We have in various articles demonstrated the illegality, the illegitimacy and the immorality of detaining the cultural artefacts of others against their consent, whether the objects were looted, stolen or acquired under other dubious circumstances. We have urged Western museums that are full of such objects to endeavour to come to some acceptable arrangements with the owners. However, most Western museums have remained deaf to all reasonable pleas and demands for restitution.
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February 7, 2010

British Museum battles with Iran over Cyrus Cylinder

Posted at 5:05 pm in British Museum, Similar cases

The British Museum’s arguments with Iran continue, as they try to justify their position in continually delaying the proposed reciprocal loan of the Cyrus Cylinder. What is more interesting is that the British Museum clings on to these artefacts proclaiming how important they are, but then it is not included on the list of the 100 most important artefacts in the Museum.

From:
The Guardian

British Museum in battle with Iran over ancient ‘charter of rights’
Tehran alleges time-wasting as curator trawls through thousands of cuneiform clay fragments for Cyrus the Great’s legacy
John Wilson – The Observer, Sunday 24 January 2010

The discovery of fragments of ancient cuneiform tablets – hidden in a British Museum storeroom since 1881 – has sparked a diplomatic row between the UK and Iran. In dispute is a proposed loan of the Cyrus cylinder, one of the most important objects in the museum’s collection, and regarded by some historians as the world’s first human rights charter.

The Iranian government has threatened to “sever all cultural relations” with Britain unless the artefact is sent to Tehran immediately. Museum director Neil MacGregor has been accused by an Iranian vice-president of “wasting time” and “making excuses” not to make the loan of the 2,500-year-old clay object, as was agreed last year.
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January 25, 2010

Cyrus Cylinder discovery delays loan to Iran

Posted at 1:58 pm in British Museum, Similar cases

More coverage of the discovery of new fragments of the Cyrus Cylinder & the delays that it is causing to the proposed loan of the artefact to Iran.

From:
The Art Newspaper

Major discovery delays Cyrus Cylinder loan to Iran
British Museum says the finding of related texts is “very significant” but Iranian cultural heritage head threatening to cut cultural ties to the UK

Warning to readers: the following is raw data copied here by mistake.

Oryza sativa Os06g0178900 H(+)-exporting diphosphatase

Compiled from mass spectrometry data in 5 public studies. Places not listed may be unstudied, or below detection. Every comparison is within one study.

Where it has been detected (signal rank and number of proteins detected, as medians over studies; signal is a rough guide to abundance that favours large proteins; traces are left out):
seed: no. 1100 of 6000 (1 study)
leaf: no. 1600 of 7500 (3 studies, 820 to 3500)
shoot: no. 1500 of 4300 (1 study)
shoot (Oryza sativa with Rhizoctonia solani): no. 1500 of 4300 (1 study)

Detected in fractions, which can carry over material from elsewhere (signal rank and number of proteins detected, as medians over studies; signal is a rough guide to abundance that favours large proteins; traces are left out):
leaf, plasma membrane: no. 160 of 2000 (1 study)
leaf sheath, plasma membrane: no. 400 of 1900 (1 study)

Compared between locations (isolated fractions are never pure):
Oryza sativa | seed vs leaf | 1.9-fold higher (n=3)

By Martin Bailey | Published online 20 Jan 10

The British Museum’s (BM) loan of the Cyrus Cylinder to Iran has been delayed, because of a major discovery in London. Part of Cyrus the Great’s text has been found on two fragments of inscribed clay tablets.

The first fragment was identified on 31 December by Wilfred Lambert, a retired professor from Birmingham University, who was going through some of the 130,000 tablets at the museum. Although it had been seen by earlier scholars, no one had linked the text to the Cyrus Cylinder.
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January 22, 2010

Progress on tracking down artefacts looted from Beijing’s Yuanmingyuan

Posted at 2:02 pm in British Museum, Similar cases

Following China’s plans to track down artefacts looted from Beijing’s Summer Palace, the first reports are now coming back of positive identifications of artefacts. What remains to be seen though is whether China is going to take any sort of action to retrieve any of them.

From:
China Daily

Experts track relics from old palace
By Lin Shujuan (China Daily)
Updated: 2010-01-19 07:47

Painting dates back to Song Dynasty in Boston Museum: expert

China has recovered significant records of the Old Summer Palace from a recent effort to trace and document relics taken from the garden that are now in foreign countries, a park official said yesterday.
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An intranational restitution claim from Anglesey

Posted at 1:31 pm in Similar cases

Along with international restitution claims, there are also many intra-national ones such as the Lindisfarne Gospels, where a local region wants artefacts returned that are typically in the country’s national museum many miles away.

From:
Western Mail (Wales)

Elgin Marbles tug-of-war repeated in Anglesey
Jan 18 2010 by Rhodri Clark, Western Mail

IT’S like the Elgin Marbles Part II – a geographical dispute about a priceless hoard of prehistoric treasure.

But this time international diplomacy is not involved – because the argument is between North and South Wales.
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January 21, 2010

More coverage of Iran’s escalating dispute with the British Museum

Posted at 1:57 pm in British Museum, Similar cases

There has been quite a bit of coverage over Iran’s decision to block cultural events with the UK following the British Museum’s decision to further delay their planned loan of the Cyrus Cylinder.